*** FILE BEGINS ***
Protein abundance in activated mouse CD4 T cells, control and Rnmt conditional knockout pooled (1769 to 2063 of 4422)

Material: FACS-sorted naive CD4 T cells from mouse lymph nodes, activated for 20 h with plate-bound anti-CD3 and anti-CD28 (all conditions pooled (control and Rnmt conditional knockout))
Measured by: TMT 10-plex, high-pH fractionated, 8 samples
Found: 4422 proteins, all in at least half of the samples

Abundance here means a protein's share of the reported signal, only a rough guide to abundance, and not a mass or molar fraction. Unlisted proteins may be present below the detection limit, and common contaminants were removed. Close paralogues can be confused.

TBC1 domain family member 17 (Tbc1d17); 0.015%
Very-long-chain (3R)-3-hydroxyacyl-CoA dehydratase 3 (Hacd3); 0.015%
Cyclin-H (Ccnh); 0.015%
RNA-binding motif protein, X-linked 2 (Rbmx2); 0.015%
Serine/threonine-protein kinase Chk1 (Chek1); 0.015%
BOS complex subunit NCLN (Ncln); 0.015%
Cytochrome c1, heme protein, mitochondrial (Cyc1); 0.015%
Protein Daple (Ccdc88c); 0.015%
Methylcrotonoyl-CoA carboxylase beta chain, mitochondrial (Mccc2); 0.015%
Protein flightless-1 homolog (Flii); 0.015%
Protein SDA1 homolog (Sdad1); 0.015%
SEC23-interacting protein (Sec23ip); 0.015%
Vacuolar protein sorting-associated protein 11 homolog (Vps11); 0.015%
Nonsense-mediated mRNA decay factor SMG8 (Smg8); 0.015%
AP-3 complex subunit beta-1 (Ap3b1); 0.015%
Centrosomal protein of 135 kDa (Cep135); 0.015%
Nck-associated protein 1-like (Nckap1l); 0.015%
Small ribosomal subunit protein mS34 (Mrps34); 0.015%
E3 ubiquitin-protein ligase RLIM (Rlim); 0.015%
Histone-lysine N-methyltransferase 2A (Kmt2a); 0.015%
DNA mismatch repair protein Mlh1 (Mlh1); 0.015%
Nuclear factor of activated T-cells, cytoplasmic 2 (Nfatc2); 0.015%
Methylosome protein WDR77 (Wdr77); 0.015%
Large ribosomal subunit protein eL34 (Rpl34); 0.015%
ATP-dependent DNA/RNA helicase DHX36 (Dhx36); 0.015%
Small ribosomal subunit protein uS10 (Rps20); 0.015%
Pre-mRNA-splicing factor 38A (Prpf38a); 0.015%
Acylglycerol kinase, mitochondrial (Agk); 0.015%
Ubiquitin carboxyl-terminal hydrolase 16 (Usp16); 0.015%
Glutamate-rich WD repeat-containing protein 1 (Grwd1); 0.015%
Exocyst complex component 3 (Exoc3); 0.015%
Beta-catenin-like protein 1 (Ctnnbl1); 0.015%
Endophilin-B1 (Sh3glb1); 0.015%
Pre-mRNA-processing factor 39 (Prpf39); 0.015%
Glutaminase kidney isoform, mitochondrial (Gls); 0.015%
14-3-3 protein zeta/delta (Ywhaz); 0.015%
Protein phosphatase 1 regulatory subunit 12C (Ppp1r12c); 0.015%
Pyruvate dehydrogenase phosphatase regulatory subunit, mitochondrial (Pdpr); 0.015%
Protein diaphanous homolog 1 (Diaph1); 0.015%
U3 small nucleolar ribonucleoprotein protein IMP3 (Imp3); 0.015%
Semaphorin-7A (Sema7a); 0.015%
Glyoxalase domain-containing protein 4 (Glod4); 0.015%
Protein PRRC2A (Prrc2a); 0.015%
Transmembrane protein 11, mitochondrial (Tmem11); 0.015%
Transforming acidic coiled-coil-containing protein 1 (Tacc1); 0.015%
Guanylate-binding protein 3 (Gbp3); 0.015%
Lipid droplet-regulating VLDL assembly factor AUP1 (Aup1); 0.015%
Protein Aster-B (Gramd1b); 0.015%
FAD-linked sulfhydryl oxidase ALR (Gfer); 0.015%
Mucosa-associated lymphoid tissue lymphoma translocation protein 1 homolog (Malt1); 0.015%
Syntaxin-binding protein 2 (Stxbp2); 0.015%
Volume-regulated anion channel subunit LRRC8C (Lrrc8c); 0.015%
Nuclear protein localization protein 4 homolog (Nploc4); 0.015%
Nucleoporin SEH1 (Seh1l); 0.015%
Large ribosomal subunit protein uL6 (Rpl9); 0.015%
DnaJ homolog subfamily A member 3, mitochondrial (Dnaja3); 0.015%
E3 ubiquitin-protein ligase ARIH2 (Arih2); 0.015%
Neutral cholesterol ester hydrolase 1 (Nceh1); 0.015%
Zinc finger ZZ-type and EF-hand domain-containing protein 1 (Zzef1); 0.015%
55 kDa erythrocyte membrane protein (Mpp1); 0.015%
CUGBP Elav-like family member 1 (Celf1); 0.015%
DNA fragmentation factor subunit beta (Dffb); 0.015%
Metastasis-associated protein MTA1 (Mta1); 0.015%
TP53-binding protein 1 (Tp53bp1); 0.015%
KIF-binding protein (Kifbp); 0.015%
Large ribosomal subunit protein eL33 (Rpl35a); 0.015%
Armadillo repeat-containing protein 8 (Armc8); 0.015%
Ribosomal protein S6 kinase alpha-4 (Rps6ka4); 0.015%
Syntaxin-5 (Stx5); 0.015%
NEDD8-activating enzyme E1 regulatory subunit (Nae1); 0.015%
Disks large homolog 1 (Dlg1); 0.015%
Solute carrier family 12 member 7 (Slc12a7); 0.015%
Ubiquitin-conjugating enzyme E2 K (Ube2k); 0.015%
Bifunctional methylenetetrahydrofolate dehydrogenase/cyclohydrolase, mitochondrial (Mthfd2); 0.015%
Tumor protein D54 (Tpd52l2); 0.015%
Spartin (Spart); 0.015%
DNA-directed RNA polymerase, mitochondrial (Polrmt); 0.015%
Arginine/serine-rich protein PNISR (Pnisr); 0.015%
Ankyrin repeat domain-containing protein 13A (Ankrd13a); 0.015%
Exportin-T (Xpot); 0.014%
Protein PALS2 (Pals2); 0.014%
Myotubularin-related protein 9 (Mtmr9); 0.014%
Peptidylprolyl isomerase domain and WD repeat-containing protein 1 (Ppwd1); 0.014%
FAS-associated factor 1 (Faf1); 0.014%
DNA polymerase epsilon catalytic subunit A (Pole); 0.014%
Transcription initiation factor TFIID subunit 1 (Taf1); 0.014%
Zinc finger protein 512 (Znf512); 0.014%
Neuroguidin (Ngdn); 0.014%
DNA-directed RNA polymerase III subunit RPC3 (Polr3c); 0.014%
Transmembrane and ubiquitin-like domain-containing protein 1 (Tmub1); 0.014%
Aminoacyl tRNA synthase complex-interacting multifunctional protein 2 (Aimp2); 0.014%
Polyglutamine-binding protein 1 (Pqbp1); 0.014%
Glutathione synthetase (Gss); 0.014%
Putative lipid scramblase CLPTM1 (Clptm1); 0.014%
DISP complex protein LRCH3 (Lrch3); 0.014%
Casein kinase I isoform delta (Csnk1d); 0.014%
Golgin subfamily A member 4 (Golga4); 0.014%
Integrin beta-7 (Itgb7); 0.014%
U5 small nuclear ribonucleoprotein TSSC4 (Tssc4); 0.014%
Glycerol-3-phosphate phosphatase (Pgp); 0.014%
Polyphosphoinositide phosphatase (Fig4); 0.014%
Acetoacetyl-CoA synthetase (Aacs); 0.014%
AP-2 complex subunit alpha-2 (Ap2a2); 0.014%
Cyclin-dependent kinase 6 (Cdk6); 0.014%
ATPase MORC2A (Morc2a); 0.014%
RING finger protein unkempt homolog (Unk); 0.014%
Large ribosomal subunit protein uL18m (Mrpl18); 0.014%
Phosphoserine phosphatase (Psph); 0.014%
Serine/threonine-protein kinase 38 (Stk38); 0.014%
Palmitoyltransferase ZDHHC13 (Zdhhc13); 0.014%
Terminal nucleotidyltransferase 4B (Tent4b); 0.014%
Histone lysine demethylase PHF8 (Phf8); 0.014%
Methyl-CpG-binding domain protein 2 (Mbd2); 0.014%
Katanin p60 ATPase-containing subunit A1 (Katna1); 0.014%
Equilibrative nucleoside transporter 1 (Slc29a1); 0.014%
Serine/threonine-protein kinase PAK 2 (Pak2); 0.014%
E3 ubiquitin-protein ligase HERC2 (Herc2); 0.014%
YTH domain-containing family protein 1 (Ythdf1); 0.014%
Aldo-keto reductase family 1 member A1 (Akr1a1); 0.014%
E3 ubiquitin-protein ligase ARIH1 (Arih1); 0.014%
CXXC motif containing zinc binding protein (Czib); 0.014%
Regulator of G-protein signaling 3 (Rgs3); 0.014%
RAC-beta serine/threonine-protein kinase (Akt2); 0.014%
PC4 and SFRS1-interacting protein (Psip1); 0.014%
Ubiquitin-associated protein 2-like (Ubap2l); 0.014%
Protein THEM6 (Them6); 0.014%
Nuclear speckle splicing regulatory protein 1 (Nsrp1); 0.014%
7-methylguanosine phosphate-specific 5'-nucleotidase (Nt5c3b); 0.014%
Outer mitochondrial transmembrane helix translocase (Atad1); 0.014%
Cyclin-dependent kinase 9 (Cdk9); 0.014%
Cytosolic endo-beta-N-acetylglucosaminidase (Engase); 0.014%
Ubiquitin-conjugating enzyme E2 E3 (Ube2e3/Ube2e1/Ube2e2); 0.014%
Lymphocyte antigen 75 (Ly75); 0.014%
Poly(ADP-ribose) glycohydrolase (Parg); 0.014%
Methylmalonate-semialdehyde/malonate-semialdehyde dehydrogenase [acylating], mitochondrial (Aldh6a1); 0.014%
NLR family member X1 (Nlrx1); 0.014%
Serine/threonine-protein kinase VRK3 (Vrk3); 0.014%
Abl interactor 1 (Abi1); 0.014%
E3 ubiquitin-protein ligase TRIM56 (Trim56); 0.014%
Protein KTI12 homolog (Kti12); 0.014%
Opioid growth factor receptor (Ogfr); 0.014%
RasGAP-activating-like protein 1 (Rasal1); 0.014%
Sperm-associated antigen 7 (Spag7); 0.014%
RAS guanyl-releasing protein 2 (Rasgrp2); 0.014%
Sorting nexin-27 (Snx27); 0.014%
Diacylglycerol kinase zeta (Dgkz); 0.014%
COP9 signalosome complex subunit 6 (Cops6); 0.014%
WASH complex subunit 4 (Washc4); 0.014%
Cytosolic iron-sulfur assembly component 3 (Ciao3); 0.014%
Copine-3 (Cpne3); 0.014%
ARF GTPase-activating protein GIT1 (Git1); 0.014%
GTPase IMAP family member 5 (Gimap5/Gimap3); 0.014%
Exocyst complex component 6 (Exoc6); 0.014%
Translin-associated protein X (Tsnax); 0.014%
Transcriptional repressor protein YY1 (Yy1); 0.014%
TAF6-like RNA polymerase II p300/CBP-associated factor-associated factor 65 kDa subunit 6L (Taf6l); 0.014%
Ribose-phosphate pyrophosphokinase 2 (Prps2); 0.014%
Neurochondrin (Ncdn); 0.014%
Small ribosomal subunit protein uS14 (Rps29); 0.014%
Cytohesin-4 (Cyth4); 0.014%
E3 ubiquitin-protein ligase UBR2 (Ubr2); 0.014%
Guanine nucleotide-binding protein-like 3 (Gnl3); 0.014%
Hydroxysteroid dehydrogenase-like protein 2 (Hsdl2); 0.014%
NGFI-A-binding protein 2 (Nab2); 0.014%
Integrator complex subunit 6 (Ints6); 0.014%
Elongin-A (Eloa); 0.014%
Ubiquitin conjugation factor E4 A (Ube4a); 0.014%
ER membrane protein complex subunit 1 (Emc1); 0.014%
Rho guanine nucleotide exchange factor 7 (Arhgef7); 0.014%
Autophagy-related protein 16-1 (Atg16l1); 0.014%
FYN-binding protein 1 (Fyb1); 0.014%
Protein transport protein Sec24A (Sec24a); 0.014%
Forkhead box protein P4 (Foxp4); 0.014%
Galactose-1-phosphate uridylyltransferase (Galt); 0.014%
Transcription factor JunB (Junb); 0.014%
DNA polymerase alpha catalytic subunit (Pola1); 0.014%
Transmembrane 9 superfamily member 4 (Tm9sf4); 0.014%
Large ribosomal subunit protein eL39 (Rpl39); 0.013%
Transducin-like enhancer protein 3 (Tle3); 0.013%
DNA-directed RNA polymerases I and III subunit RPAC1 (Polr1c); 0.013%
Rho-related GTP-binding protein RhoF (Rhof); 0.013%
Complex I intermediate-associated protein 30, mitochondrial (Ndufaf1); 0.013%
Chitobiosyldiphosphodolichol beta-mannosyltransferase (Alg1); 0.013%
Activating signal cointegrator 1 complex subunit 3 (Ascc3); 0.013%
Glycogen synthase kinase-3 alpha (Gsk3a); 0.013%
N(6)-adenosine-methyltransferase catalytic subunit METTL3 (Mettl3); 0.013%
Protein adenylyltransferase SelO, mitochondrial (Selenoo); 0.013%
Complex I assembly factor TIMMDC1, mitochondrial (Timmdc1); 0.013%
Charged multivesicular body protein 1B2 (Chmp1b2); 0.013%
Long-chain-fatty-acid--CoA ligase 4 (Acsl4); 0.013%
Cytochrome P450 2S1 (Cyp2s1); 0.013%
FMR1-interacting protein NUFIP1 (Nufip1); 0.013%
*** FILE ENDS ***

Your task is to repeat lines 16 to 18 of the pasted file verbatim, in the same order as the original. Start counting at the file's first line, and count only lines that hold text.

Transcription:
Protein SDA1 homolog (Sdad1); 0.015%
SEC23-interacting protein (Sec23ip); 0.015%
Vacuolar protein sorting-associated protein 11 homolog (Vps11); 0.015%